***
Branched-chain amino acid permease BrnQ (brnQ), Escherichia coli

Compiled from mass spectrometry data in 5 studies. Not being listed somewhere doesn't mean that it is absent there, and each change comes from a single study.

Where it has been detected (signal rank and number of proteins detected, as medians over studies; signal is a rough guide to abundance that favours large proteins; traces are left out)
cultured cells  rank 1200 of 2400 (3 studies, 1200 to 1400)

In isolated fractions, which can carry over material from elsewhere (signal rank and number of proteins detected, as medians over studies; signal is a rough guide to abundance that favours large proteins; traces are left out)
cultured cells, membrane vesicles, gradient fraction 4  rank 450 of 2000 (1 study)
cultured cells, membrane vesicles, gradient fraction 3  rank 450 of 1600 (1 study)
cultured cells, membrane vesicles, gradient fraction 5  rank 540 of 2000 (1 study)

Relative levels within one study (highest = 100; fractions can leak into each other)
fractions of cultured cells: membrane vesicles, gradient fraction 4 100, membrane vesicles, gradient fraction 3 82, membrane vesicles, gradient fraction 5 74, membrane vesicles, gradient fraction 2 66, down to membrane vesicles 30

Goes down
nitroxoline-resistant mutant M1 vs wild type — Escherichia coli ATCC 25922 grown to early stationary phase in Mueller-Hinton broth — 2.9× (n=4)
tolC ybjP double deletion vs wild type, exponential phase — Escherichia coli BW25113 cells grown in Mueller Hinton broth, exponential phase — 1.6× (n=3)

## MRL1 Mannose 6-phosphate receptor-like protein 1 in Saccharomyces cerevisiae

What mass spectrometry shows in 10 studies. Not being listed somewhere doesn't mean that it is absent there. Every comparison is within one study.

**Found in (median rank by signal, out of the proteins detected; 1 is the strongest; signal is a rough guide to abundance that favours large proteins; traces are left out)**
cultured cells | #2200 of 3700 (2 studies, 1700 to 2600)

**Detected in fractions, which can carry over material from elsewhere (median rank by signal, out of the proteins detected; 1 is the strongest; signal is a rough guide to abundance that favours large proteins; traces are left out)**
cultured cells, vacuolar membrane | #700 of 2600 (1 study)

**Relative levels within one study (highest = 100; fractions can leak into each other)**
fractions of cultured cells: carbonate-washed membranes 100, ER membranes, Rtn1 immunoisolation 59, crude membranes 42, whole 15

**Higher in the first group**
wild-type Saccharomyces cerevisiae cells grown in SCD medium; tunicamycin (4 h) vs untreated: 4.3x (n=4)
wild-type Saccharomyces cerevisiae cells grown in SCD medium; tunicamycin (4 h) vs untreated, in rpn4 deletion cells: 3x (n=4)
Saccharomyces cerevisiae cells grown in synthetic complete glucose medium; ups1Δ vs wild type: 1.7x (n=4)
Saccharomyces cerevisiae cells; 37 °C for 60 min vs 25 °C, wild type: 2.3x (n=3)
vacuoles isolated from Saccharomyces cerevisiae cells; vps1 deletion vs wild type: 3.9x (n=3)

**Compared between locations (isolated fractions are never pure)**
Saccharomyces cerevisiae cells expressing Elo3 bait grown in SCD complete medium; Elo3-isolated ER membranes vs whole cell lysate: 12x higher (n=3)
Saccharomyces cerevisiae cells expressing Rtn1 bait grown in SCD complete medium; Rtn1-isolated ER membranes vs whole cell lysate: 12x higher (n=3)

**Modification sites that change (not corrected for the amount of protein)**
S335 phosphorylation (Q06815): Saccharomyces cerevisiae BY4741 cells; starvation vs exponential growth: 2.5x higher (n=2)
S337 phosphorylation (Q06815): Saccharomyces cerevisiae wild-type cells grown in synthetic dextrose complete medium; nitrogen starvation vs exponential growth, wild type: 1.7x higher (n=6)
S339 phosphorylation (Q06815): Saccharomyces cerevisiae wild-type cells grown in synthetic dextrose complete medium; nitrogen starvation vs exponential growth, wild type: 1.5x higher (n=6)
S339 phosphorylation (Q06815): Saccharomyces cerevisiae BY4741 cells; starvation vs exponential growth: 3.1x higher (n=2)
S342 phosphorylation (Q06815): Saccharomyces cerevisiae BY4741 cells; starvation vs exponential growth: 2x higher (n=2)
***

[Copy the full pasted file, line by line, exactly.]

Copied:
Branched-chain amino acid permease BrnQ (brnQ), Escherichia coli

Compiled from mass spectrometry data in 5 studies. Not being listed somewhere doesn't mean that it is absent there, and each change comes from a single study.

Where it has been detected (signal rank and number of proteins detected, as medians over studies; signal is a rough guide to abundance that favours large proteins; traces are left out)
cultured cells  rank 1200 of 2400 (3 studies, 1200 to 1400)

In isolated fractions, which can carry over material from elsewhere (signal rank and number of proteins detected, as medians over studies; signal is a rough guide to abundance that favours large proteins; traces are left out)
cultured cells, membrane vesicles, gradient fraction 4  rank 450 of 2000 (1 study)
cultured cells, membrane vesicles, gradient fraction 3  rank 450 of 1600 (1 study)
cultured cells, membrane vesicles, gradient fraction 5  rank 540 of 2000 (1 study)

Relative levels within one study (highest = 100; fractions can leak into each other)
fractions of cultured cells: membrane vesicles, gradient fraction 4 100, membrane vesicles, gradient fraction 3 82, membrane vesicles, gradient fraction 5 74, membrane vesicles, gradient fraction 2 66, down to membrane vesicles 30

Goes down
nitroxoline-resistant mutant M1 vs wild type — Escherichia coli ATCC 25922 grown to early stationary phase in Mueller-Hinton broth — 2.9× (n=4)
tolC ybjP double deletion vs wild type, exponential phase — Escherichia coli BW25113 cells grown in Mueller Hinton broth, exponential phase — 1.6× (n=3)

## MRL1 Mannose 6-phosphate receptor-like protein 1 in Saccharomyces cerevisiae

What mass spectrometry shows in 10 studies. Not being listed somewhere doesn't mean that it is absent there. Every comparison is within one study.

**Found in (median rank by signal, out of the proteins detected; 1 is the strongest; signal is a rough guide to abundance that favours large proteins; traces are left out)**
cultured cells | #2200 of 3700 (2 studies, 1700 to 2600)

**Detected in fractions, which can carry over material from elsewhere (median rank by signal, out of the proteins detected; 1 is the strongest; signal is a rough guide to abundance that favours large proteins; traces are left out)**
cultured cells, vacuolar membrane | #700 of 2600 (1 study)

**Relative levels within one study (highest = 100; fractions can leak into each other)**
fractions of cultured cells: carbonate-washed membranes 100, ER membranes, Rtn1 immunoisolation 59, crude membranes 42, whole 15

**Higher in the first group**
wild-type Saccharomyces cerevisiae cells grown in SCD medium; tunicamycin (4 h) vs untreated: 4.3x (n=4)
wild-type Saccharomyces cerevisiae cells grown in SCD medium; tunicamycin (4 h) vs untreated, in rpn4 deletion cells: 3x (n=4)
Saccharomyces cerevisiae cells grown in synthetic complete glucose medium; ups1Δ vs wild type: 1.7x (n=4)
Saccharomyces cerevisiae cells; 37 °C for 60 min vs 25 °C, wild type: 2.3x (n=3)
vacuoles isolated from Saccharomyces cerevisiae cells; vps1 deletion vs wild type: 3.9x (n=3)

**Compared between locations (isolated fractions are never pure)**
Saccharomyces cerevisiae cells expressing Elo3 bait grown in SCD complete medium; Elo3-isolated ER membranes vs whole cell lysate: 12x higher (n=3)
Saccharomyces cerevisiae cells expressing Rtn1 bait grown in SCD complete medium; Rtn1-isolated ER membranes vs whole cell lysate: 12x higher (n=3)

**Modification sites that change (not corrected for the amount of protein)**
S335 phosphorylation (Q06815): Saccharomyces cerevisiae BY4741 cells; starvation vs exponential growth: 2.5x higher (n=2)
S337 phosphorylation (Q06815): Saccharomyces cerevisiae wild-type cells grown in synthetic dextrose complete medium; nitrogen starvation vs exponential growth, wild type: 1.7x higher (n=6)
S339 phosphorylation (Q06815): Saccharomyces cerevisiae wild-type cells grown in synthetic dextrose complete medium; nitrogen starvation vs exponential growth, wild type: 1.5x higher (n=6)
S339 phosphorylation (Q06815): Saccharomyces cerevisiae BY4741 cells; starvation vs exponential growth: 3.1x higher (n=2)
S342 phosphorylation (Q06815): Saccharomyces cerevisiae BY4741 cells; starvation vs exponential growth: 2x higher (n=2)